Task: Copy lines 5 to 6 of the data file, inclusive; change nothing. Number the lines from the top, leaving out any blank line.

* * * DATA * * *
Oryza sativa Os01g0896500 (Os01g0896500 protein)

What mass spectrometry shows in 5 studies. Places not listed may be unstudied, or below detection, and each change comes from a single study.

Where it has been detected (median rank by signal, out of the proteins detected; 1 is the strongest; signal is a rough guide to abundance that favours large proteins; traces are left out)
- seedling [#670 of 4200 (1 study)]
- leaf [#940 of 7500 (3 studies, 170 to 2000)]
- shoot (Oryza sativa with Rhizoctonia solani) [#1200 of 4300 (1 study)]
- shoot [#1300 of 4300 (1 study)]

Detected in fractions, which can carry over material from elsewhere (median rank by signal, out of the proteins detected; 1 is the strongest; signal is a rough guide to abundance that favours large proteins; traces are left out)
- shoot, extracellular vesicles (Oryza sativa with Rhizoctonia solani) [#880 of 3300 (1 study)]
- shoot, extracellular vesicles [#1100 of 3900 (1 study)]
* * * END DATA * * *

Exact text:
- leaf [#940 of 7500 (3 studies, 170 to 2000)]
- shoot (Oryza sativa with Rhizoctonia solani) [#1200 of 4300 (1 study)]